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Colorectal cancer prognosis depends on T-cell infiltration and molecular characteristics of the tumor
Umeå University, Faculty of Medicine, Department of Medical Biosciences, Pathology.
Umeå University, Faculty of Medicine, Department of Medical Biosciences, Pathology.
Umeå University, Faculty of Medicine, Department of Medical Biosciences, Pathology.
Umeå University, Faculty of Medicine, Department of Medical Biosciences, Pathology.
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2011 (English)In: Modern Pathology, ISSN 0893-3952, E-ISSN 1530-0285, Vol. 24, 671-682 p.Article in journal (Refereed) Published
Abstract [en]

The aim of this study was to relate the density of tumor infiltrating T cells to cancer-specific survival in colorectal cancer, taking into consideration the CpG island methylator phenotype (CIMP) and microsatellite instability (MSI) screening status. The T-cell marker CD3 was stained by immunohistochemistry in 484 archival tumor tissue samples. T-cell density was semiquantitatively estimated and scored 1-4 in the tumor front and center (T cells in stroma), and intraepithelially (T cells infiltrating tumor cell nests). Total CD3 score was calculated as the sum of the three CD3 scores (range 3-12). MSI screening status was assessed by immunohistochemistry. CIMP status was determined by quantitative real-time PCR (MethyLight) using an eight-gene panel. We found that patients whose tumors were highly infiltrated by T cells (total CD3 score ≥7) had longer survival compared with patients with poorly infiltrated tumors (total CD3 score ≤4). This finding was statistically significant in multivariate analyses (multivariate hazard ratio, 0.57; 95% confidence interval, 0.31-1.00). Importantly, the finding was consistent in rectal cancer patients treated with preoperative radiotherapy. Although microsatellite unstable tumor patients are generally considered to have better prognosis, we found no difference in survival between microsatellite unstable and microsatellite stable (MSS) colorectal cancer patients with similar total CD3 scores. Patients with MSS tumors highly infiltrated by T cells had better prognosis compared with intermediately or poorly infiltrated microsatellite unstable tumors (log rank P=0.013). Regarding CIMP status, CIMP-low was associated with particularly poor prognosis in patients with poorly infiltrated tumors (multivariate hazard ratio for CIMP-low versus CIMP-negative, 3.07; 95% confidence interval, 1.53-6.15). However, some subset analyses suffered from low power and are in need of confirmation by independent studies. In conclusion, patients whose tumors are highly infiltrated by T cells have a beneficial prognosis, regardless of MSI, whereas the role of CIMP status in this context is less clear.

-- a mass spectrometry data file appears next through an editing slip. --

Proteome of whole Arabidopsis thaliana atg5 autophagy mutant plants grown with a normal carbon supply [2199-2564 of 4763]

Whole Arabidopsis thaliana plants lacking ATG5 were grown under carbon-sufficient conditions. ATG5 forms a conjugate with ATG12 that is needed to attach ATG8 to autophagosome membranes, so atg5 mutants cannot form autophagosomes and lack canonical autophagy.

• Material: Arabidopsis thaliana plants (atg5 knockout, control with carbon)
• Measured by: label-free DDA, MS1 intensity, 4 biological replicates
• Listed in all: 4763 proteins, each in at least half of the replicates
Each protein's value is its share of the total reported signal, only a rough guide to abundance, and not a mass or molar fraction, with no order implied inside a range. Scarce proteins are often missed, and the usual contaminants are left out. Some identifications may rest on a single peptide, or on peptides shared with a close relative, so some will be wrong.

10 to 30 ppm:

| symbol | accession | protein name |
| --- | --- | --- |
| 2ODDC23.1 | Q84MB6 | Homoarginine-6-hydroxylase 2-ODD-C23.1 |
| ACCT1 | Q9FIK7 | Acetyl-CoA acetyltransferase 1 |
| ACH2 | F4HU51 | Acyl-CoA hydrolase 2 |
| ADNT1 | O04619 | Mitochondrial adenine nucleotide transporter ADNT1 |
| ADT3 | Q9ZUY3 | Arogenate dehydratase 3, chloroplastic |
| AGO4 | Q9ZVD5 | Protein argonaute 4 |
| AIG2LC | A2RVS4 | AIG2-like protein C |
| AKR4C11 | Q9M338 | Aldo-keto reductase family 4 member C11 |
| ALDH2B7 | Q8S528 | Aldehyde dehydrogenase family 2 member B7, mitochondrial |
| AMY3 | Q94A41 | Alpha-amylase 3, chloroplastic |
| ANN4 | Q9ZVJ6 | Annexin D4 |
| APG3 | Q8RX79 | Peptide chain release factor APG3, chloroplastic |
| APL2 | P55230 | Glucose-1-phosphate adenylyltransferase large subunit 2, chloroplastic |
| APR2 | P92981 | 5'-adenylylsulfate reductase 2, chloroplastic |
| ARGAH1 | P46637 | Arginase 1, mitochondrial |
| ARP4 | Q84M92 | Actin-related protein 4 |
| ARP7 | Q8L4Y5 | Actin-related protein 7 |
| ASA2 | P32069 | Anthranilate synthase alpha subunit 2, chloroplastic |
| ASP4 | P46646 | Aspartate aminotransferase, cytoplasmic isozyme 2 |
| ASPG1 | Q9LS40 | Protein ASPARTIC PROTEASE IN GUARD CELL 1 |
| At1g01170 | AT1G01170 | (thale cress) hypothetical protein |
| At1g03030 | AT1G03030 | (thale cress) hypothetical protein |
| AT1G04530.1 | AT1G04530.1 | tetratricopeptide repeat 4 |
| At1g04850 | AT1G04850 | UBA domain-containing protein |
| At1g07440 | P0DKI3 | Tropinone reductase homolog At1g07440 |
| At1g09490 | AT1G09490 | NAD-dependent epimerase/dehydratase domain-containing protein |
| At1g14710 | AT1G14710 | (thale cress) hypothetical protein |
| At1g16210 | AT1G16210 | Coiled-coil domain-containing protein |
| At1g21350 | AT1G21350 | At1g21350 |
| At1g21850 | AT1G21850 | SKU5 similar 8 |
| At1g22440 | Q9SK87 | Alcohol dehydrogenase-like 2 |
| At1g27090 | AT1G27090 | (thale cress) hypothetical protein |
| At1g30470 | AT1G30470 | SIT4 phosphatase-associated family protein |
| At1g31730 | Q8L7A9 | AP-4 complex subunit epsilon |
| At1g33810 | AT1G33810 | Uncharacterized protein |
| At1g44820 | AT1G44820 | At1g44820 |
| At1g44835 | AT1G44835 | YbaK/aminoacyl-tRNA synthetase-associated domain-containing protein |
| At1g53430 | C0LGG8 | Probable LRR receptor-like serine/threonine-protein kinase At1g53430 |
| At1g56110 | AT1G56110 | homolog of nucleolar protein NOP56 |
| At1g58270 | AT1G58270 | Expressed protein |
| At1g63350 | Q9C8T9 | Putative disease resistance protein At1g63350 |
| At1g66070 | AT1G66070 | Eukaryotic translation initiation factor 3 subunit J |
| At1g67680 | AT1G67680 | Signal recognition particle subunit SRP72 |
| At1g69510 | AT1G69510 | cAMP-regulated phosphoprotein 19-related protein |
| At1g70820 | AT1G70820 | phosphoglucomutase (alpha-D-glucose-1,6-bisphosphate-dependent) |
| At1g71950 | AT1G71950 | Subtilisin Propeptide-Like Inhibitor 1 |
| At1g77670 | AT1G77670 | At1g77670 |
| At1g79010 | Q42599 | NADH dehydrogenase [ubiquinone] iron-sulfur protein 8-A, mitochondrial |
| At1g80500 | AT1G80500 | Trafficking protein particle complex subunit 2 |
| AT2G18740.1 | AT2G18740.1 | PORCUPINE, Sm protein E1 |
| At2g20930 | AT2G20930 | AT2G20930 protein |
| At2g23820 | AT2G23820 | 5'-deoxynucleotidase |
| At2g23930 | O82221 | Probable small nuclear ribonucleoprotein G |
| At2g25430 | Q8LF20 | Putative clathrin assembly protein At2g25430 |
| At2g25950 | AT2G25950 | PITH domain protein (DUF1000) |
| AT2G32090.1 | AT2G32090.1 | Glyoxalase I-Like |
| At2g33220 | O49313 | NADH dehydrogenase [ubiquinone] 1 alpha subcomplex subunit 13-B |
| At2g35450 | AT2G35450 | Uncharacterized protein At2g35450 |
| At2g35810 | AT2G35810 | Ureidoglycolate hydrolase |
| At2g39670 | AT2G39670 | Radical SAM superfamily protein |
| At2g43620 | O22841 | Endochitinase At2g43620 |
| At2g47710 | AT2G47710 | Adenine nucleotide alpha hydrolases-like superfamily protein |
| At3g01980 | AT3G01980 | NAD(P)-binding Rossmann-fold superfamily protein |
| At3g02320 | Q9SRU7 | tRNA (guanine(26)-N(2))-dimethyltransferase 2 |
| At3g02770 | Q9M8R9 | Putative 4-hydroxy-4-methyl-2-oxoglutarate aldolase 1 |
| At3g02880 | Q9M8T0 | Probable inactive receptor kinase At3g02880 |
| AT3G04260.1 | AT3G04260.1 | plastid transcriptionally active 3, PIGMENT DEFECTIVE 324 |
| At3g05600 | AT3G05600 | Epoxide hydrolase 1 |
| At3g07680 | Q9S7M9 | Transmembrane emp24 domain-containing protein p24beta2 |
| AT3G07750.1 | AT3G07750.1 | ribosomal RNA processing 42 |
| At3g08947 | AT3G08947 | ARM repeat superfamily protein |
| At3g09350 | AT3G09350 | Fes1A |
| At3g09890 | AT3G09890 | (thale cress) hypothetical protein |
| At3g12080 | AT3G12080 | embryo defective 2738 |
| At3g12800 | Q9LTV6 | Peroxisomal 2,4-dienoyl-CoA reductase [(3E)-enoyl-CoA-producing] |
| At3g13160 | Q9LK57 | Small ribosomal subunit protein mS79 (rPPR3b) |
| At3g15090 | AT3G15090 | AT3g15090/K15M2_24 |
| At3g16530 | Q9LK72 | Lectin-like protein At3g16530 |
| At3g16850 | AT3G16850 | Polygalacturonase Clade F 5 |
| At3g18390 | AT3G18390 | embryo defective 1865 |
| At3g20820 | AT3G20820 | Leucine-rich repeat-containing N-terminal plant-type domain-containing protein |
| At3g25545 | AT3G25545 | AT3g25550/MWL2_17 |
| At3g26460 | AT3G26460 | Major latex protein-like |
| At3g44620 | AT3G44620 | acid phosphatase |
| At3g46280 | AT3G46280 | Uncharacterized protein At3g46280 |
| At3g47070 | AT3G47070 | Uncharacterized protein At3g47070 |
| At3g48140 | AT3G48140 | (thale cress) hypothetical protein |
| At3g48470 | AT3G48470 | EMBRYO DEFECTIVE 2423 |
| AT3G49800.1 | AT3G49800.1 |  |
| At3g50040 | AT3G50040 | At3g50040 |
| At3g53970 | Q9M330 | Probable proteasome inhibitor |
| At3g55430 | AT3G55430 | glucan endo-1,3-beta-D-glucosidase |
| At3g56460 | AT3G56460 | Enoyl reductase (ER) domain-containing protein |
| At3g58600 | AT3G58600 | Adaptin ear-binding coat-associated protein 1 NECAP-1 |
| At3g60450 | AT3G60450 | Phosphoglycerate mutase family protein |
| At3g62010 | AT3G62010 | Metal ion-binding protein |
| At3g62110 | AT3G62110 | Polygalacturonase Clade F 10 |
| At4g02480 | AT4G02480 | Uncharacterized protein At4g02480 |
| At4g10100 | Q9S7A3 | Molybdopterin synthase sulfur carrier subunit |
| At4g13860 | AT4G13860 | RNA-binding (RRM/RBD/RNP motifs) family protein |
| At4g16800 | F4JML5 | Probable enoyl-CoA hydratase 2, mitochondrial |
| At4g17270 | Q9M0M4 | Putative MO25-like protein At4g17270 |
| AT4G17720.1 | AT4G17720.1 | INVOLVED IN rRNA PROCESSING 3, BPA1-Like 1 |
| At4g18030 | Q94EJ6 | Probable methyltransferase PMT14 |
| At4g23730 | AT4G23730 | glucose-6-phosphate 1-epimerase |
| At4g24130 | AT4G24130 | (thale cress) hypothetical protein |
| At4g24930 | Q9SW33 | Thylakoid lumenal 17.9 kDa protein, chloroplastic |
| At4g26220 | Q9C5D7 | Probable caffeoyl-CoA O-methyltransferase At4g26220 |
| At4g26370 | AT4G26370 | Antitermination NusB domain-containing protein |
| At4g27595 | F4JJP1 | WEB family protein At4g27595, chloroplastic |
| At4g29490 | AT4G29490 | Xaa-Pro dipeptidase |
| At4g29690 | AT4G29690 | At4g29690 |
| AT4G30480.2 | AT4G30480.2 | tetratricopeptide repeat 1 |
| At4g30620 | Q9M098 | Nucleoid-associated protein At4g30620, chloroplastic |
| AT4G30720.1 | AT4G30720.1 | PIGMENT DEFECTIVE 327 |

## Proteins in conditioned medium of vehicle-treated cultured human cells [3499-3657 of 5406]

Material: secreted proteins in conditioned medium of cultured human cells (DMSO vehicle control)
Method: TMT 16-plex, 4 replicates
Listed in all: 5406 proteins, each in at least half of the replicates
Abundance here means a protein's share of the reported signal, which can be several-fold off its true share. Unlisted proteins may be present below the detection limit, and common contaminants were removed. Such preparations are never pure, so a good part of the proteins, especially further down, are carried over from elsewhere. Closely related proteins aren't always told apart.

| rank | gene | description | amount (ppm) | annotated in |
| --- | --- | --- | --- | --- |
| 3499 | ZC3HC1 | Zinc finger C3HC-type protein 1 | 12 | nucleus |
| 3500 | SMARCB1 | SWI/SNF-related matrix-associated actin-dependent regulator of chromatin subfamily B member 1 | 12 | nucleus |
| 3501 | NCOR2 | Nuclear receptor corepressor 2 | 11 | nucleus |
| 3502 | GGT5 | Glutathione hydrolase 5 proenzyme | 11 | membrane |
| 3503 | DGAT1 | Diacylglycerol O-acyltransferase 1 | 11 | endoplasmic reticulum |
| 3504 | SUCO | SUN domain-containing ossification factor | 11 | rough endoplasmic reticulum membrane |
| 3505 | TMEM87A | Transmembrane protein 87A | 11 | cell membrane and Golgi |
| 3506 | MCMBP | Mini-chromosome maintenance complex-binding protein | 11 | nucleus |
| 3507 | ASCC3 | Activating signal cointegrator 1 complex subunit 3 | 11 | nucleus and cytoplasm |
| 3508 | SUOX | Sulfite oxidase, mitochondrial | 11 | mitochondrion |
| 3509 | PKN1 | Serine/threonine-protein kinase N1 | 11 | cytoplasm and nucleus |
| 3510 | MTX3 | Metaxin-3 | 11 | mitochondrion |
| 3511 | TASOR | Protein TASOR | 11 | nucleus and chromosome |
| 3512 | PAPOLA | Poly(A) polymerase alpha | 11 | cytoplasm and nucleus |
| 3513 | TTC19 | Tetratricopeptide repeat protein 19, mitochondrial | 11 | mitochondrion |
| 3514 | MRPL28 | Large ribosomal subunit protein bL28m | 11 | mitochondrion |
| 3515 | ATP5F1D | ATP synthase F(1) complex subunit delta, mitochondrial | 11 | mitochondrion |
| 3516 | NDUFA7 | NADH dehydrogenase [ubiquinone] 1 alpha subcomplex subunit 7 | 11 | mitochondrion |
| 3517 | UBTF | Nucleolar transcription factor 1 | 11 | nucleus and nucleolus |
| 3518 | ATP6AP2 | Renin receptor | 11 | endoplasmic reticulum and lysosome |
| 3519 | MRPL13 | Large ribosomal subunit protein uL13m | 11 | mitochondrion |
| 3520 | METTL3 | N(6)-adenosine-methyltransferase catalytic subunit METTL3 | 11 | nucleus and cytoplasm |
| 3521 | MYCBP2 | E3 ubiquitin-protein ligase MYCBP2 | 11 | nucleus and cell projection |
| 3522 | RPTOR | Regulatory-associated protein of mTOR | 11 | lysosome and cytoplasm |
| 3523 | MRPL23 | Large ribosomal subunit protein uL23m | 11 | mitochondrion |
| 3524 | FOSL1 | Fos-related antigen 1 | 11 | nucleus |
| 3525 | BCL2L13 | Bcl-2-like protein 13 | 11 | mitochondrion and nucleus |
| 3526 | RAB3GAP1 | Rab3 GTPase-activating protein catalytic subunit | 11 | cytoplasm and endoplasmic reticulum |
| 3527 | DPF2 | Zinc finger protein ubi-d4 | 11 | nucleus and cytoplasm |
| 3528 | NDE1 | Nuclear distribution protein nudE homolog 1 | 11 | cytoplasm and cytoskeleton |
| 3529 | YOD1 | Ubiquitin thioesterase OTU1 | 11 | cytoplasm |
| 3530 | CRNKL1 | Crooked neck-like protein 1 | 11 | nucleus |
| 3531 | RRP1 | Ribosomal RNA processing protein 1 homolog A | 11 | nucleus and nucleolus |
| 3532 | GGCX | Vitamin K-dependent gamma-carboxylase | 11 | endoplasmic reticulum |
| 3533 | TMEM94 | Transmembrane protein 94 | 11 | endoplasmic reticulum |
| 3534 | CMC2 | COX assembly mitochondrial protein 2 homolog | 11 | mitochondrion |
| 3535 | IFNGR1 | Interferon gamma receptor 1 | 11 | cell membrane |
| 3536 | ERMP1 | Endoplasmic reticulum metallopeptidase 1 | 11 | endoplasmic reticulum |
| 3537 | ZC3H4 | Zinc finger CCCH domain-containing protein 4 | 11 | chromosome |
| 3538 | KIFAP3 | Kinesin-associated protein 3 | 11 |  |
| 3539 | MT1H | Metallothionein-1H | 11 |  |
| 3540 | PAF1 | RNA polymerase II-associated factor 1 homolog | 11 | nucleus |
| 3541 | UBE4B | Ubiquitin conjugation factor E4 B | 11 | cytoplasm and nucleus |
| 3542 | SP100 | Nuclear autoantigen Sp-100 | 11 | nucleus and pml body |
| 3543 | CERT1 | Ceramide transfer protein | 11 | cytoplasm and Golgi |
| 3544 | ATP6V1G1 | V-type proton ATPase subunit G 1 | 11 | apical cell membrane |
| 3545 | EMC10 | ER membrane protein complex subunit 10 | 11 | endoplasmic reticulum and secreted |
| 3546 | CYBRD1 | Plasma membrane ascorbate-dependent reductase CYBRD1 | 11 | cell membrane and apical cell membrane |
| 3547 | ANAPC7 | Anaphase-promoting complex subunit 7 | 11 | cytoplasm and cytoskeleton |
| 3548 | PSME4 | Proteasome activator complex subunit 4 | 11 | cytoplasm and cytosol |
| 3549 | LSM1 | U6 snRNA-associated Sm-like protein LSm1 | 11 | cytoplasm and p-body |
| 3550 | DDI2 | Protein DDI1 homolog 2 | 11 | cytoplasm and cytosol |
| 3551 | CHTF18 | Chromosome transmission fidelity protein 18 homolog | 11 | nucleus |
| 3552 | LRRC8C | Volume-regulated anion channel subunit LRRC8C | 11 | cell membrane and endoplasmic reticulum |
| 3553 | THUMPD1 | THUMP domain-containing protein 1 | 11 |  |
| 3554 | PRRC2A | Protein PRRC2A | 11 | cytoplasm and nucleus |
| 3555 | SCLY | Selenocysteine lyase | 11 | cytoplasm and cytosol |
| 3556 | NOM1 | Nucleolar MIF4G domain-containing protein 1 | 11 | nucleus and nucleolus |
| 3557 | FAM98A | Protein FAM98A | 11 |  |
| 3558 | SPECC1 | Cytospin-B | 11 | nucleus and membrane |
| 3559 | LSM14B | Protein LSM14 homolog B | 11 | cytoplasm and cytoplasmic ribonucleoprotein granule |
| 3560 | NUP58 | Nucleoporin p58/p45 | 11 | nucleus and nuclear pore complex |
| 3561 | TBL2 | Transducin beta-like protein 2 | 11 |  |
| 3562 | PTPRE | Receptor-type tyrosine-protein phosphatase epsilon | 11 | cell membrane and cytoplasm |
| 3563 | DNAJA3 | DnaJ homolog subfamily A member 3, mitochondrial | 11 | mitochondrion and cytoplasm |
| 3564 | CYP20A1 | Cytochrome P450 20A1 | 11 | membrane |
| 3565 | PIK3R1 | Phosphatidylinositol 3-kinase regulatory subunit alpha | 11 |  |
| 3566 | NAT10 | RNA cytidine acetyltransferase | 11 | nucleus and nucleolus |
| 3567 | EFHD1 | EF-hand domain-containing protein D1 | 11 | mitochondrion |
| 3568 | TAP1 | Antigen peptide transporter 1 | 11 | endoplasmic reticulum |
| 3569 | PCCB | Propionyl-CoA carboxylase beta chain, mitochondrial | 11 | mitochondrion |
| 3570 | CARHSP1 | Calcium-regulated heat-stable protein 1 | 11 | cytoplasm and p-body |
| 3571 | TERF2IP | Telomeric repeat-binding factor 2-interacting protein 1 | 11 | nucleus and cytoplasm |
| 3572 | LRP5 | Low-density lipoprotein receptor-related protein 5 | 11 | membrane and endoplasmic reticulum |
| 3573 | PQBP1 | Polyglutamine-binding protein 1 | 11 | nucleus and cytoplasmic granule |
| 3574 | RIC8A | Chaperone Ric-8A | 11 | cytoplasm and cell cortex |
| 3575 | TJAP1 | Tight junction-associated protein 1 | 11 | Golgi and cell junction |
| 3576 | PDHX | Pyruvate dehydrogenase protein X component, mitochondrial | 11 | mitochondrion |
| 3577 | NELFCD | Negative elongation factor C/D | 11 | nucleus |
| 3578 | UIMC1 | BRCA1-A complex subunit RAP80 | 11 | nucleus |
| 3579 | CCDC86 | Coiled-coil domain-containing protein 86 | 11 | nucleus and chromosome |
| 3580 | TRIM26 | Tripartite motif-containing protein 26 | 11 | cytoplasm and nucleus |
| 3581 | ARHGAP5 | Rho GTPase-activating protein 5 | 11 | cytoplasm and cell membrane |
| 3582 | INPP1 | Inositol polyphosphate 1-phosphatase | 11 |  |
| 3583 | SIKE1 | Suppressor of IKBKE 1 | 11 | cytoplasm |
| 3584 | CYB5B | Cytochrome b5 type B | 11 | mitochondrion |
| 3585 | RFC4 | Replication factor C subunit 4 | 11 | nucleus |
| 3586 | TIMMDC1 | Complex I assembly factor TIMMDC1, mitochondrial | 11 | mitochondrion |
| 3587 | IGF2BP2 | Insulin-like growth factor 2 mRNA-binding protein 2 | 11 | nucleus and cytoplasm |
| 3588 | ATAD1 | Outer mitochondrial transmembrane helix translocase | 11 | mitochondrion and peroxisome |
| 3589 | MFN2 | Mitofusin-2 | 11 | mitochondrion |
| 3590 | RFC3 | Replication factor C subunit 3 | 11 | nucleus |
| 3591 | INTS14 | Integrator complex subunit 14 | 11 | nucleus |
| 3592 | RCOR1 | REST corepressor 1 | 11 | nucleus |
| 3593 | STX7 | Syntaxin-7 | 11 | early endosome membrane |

Place, publisher, year, edition, pages
2011. Vol. 24, 671-682 p.
Keyword [en]
colorectal neoplasms; host immune response; immunotherapy; microsatellite instability (MSI); prognosis; T-lymphocytes; the CpG island methylator phenotype (CIMP)
National Category
Other Basic Medicine
Research subject
Pathology
Identifiers
URN: urn:nbn:se:umu:diva-41268DOI: 10.1038/modpathol.2010.234PubMedID: 21240258OAI: oai:DiVA.org:umu-41268DiVA: diva2:405371
Available from: 2011-03-22 Created: 2011-03-22 Last updated: 2017-12-11Bibliographically approved
In thesis
1. The CpG island methylator phenotype in colorectal cancer: studies on risk and prognosis
Open this publication in new window or tab >>The CpG island methylator phenotype in colorectal cancer: studies on risk and prognosis
2011 (English)Doctoral thesis, comprehensive summary (Other academic)
Abstract [en]